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Letter to the Editor
Core Clinical Skills
Psychiatric News
Volume 36 Number 15 page 26-26

Dr. Sidney Weissman’s Viewpoints column in the June 15 issue eloquently describes a disturbing trend of change in the identity of the psychiatrist. Many psychiatrists fresh out of training are simply not adept or even interested in providing full-service treatment that includes both psychotherapy and medications. Some psychiatrists who specialize in intensive psychotherapy do not use medications, although in my experience that aversion has diminished greatly. APA’s experience in its Business Relations Initiative reinforces Dr. Weissman’s observation: EAP and human resources personnel bitterly complain that they have great difficulty finding psychiatrists within their managed care networks who will see their employees and offer psychotherapy in addition to medication management.

It is puzzling, however, that Dr. Weissman takes a gratuitous and poorly informed swipe at APA’s Commission on Psychotherapy by Psychiatrists (COPP), which has aimed precisely at countering the trend he describes. COPP does not "argue for the need to learn how to practice implicitly intensive psychotherapy," although like other psychotherapies, treatment should be available for those who need it. In clear recognition of "the realities of clinical practice," COPP has emphasized learning the basic principles common to all psychotherapies, tailoring selection of therapy to the needs of the patient (whether cognitive-behavioral therapy, interpersonal therapy, psychodynamic, group, and so on—all approaches are well represented on COPP). Numerous presentations at APA’s annual meeting and the Institute for Psychiatric Services have emphasized short-term, focused treatments and the integration of medication management and psychotherapy by psychiatrists. COPP advocated for a fast track for development of the practice guideline on borderline personality disorder (which highlights dialectic behavioral as well as psychodynamic therapy), and supported the requirement for assessment of core competency of residents in five types of psychotherapy. COPP is well in tune with current clinical needs, as can be seen on APA’s Web site at www.psych.org under "Practice of Psychiatry." We have raised the hope that the damaging trends Dr. Weissman describes can be reversed.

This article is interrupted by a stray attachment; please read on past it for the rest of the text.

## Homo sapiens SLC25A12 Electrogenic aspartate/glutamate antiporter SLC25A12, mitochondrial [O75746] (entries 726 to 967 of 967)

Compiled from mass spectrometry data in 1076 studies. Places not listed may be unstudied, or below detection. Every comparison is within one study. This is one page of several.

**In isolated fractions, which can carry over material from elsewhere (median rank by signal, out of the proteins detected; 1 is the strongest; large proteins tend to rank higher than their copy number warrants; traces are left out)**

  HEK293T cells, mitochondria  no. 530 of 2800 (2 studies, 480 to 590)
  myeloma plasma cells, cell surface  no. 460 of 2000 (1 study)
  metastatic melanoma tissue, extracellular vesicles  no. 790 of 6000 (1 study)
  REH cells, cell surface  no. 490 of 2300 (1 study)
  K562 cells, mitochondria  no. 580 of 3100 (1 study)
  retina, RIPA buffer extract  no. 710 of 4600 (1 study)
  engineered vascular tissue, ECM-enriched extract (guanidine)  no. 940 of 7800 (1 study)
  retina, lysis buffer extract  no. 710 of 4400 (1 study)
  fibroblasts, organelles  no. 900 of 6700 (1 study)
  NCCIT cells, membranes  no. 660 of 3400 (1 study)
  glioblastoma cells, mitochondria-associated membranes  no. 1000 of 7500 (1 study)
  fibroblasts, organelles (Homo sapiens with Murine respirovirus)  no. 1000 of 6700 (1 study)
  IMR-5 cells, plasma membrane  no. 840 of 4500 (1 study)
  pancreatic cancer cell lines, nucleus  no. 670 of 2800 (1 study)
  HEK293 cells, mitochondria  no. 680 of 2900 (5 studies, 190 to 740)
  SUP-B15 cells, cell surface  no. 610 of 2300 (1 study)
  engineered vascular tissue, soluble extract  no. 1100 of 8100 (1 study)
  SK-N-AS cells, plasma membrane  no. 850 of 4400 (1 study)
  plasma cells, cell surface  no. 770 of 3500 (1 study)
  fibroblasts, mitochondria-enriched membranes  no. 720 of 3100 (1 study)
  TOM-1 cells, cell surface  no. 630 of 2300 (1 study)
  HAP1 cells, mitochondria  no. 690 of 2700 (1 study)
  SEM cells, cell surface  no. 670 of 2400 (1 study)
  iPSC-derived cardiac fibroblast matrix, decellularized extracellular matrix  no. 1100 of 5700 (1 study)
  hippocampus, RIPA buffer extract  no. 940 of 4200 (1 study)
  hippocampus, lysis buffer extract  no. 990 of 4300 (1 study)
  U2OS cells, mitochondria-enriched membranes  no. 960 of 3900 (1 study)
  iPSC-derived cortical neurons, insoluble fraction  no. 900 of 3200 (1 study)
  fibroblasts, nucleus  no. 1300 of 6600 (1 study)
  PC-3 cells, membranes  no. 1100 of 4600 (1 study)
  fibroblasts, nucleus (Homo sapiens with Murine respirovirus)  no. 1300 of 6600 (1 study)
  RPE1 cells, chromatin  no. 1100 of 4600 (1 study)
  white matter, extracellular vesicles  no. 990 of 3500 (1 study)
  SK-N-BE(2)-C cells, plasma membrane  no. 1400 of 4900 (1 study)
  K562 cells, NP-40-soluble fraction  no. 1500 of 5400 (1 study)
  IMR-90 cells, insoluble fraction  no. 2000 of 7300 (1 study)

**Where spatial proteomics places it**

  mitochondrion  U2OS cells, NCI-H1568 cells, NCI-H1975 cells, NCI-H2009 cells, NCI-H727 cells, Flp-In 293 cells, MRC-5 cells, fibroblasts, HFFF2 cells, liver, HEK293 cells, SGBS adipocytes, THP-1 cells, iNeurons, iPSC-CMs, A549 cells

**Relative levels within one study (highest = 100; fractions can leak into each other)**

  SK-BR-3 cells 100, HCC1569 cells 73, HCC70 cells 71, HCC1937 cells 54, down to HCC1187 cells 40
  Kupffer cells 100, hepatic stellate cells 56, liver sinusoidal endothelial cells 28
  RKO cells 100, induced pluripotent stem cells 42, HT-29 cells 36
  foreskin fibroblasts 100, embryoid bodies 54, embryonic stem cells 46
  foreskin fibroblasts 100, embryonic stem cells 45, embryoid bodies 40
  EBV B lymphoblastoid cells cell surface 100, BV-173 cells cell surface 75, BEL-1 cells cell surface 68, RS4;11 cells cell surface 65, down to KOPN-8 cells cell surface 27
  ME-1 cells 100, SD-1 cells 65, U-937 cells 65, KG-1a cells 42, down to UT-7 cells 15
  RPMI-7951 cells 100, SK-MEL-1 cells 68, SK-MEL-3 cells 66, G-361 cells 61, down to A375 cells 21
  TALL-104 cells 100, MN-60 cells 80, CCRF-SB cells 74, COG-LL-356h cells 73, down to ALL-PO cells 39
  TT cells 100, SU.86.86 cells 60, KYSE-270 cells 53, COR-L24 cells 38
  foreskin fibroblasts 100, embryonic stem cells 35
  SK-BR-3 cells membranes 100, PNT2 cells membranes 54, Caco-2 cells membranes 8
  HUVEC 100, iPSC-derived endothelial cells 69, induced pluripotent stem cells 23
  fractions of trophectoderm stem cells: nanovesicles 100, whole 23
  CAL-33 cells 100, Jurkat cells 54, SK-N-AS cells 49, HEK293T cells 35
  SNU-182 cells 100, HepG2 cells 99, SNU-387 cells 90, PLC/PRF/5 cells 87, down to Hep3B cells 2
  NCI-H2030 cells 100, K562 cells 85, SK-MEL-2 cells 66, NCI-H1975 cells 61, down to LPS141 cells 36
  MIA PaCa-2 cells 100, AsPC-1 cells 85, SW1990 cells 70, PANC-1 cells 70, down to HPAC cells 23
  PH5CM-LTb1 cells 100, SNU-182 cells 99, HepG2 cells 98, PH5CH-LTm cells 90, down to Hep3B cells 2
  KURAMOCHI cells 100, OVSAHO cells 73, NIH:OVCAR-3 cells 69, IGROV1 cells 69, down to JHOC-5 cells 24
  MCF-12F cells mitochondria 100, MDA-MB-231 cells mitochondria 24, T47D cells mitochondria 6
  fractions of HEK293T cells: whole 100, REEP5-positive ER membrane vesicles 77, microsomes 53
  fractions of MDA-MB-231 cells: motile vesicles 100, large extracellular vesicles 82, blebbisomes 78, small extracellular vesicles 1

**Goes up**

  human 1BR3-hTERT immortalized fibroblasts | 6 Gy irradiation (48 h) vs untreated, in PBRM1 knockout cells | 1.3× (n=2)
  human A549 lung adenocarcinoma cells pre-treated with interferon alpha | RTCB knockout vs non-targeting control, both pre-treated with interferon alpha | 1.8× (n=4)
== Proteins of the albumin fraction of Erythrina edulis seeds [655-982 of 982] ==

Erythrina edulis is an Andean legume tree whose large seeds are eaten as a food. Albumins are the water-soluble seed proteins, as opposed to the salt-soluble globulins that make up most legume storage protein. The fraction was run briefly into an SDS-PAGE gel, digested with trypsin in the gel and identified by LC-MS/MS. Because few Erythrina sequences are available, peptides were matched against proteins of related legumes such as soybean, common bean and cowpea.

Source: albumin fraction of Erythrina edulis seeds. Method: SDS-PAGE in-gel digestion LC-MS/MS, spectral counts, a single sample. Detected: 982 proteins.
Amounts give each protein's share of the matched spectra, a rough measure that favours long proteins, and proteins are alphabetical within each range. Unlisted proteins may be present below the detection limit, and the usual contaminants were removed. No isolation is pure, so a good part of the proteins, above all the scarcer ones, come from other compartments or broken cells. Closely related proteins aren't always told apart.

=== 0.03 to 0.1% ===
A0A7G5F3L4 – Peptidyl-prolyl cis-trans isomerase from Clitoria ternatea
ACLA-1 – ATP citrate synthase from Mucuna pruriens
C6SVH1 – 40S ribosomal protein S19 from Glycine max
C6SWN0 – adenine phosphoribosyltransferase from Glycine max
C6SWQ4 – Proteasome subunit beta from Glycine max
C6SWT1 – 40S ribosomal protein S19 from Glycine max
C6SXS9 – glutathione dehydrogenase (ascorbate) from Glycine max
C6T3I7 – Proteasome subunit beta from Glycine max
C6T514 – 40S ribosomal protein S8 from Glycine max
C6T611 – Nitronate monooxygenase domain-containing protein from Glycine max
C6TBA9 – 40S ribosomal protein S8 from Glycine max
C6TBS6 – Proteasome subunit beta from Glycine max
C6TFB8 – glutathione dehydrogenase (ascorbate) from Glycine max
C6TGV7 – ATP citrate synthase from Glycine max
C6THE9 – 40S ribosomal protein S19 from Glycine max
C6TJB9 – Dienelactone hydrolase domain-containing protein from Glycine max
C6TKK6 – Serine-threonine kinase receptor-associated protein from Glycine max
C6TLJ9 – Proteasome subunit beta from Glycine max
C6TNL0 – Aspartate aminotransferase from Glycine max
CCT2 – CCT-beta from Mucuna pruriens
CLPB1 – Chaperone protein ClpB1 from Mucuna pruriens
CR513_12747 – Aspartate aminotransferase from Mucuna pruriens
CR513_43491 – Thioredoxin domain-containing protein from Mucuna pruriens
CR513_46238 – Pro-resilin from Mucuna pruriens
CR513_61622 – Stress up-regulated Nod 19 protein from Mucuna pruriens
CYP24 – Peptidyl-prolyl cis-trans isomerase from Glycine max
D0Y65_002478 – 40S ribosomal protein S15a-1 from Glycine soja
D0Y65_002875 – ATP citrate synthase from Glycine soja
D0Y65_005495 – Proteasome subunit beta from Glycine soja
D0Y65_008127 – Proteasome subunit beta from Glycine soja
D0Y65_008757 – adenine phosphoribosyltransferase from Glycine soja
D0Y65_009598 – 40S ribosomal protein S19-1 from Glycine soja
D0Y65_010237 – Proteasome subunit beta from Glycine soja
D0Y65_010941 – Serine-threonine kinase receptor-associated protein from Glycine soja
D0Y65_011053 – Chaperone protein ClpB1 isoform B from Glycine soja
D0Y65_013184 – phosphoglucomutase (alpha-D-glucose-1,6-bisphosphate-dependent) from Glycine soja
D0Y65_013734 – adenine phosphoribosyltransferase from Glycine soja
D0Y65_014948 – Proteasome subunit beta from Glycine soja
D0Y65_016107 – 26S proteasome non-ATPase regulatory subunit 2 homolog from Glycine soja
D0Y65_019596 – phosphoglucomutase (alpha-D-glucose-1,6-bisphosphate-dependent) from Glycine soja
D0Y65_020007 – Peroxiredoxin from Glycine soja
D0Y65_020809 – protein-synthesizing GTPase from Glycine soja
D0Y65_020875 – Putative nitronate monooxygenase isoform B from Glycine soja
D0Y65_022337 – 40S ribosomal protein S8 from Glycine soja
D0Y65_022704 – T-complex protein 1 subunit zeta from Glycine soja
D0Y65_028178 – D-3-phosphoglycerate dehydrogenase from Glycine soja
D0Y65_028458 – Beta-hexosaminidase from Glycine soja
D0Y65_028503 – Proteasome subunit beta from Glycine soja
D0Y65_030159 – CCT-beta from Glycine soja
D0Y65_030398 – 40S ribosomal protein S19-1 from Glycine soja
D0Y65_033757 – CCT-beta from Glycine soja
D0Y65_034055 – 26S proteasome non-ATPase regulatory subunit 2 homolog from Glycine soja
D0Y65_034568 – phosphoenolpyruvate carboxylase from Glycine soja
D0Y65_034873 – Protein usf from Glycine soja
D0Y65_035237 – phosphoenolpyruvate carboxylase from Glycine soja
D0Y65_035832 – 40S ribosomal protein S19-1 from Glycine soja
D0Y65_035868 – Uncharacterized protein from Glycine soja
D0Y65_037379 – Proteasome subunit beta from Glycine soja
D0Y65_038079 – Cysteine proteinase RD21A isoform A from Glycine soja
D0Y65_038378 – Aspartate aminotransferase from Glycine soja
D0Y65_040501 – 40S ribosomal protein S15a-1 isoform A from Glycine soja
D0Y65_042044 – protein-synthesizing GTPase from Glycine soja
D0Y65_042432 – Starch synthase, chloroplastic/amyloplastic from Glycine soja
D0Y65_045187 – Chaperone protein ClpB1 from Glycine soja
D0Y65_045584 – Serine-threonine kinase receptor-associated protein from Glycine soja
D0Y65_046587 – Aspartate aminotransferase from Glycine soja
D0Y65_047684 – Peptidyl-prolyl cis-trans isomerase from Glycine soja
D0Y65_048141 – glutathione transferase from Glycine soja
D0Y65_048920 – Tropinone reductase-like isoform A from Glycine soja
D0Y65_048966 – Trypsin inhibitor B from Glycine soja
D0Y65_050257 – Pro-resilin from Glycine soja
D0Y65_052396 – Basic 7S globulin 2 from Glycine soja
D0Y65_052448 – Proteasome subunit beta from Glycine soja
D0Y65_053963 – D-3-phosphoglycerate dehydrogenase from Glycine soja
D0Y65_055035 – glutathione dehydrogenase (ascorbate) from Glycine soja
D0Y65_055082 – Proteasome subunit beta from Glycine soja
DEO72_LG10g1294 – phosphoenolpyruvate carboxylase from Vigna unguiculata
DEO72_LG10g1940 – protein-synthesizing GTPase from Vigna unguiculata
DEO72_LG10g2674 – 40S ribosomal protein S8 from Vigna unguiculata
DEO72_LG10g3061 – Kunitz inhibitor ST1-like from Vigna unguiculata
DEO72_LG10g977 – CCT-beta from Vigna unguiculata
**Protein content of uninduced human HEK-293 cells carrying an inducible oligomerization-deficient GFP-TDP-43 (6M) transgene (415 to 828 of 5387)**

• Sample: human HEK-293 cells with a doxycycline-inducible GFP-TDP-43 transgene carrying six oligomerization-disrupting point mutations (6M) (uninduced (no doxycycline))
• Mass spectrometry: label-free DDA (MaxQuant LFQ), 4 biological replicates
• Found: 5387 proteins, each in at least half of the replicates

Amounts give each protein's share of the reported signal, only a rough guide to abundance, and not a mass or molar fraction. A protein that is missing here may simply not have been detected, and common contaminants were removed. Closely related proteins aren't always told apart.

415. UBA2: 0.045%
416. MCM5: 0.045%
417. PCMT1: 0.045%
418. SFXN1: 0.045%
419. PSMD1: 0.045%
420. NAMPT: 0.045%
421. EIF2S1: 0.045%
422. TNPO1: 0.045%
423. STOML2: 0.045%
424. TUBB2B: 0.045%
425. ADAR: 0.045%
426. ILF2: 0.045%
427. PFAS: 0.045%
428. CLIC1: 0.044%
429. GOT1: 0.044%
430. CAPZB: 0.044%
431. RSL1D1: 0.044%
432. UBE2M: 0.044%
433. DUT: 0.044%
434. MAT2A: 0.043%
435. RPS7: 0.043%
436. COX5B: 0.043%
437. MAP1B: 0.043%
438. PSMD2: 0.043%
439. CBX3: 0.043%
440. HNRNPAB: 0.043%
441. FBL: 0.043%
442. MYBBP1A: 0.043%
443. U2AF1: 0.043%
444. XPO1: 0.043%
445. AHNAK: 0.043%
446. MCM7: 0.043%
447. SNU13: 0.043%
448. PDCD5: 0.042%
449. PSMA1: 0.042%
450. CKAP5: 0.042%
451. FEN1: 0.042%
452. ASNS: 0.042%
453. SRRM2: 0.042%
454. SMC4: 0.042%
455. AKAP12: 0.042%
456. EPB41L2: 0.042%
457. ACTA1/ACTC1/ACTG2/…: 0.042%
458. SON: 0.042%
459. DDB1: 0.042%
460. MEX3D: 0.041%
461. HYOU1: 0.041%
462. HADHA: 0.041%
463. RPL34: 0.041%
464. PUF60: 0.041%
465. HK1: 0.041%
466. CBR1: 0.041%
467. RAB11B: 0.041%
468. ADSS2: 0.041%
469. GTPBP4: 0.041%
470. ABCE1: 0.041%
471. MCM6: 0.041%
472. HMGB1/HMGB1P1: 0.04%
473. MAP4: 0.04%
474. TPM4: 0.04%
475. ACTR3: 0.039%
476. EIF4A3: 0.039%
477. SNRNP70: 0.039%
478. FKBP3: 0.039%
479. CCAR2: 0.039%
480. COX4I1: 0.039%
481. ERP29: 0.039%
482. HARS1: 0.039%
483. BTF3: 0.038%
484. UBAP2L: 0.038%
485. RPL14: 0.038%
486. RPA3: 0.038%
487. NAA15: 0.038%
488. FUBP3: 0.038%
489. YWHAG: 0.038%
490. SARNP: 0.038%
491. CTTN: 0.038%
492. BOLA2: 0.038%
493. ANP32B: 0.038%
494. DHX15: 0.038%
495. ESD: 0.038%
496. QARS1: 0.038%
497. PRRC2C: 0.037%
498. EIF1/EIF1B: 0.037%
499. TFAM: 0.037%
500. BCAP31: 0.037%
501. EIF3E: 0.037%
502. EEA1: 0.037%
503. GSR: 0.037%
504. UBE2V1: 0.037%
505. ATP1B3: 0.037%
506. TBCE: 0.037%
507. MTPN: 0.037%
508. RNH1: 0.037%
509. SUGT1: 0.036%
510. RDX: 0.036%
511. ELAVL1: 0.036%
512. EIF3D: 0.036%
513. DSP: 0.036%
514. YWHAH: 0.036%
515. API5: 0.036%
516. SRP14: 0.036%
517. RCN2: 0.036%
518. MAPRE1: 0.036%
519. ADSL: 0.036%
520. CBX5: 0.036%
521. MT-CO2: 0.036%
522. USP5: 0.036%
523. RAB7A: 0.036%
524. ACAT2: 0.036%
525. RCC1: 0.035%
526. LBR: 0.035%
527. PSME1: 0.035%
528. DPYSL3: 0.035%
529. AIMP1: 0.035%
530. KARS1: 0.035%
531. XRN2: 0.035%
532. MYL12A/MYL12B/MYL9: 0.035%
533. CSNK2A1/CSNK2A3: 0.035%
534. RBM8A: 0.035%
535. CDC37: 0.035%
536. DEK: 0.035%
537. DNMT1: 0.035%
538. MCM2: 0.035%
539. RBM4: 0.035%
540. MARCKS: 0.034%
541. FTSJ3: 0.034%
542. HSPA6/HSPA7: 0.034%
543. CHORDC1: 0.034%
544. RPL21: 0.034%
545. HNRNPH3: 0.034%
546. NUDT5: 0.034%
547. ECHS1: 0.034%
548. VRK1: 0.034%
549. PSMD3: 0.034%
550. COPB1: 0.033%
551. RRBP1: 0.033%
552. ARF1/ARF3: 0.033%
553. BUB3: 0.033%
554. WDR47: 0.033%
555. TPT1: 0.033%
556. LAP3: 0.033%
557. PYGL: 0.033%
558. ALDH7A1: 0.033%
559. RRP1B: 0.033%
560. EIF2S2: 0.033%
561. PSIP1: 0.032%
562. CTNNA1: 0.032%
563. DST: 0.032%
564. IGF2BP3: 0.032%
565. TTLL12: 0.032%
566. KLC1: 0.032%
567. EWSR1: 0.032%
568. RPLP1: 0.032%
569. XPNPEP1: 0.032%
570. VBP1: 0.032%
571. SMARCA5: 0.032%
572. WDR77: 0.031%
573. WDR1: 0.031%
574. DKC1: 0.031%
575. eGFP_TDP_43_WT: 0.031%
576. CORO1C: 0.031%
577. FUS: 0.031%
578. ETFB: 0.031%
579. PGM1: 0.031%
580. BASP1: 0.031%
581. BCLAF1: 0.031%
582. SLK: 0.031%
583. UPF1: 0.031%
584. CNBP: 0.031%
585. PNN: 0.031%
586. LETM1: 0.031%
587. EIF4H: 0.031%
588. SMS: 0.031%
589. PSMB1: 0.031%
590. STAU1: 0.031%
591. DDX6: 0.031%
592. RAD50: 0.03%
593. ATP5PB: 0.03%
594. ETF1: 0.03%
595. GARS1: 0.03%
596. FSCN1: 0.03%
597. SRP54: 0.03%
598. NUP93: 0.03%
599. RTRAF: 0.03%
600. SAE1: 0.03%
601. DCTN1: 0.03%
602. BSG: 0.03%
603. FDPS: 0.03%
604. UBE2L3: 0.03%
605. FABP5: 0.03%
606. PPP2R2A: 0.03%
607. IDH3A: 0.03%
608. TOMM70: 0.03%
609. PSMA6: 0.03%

Dr. Clemens is also APA’s Area 4 trustee and chair of the Committee on APA/Business Relationships.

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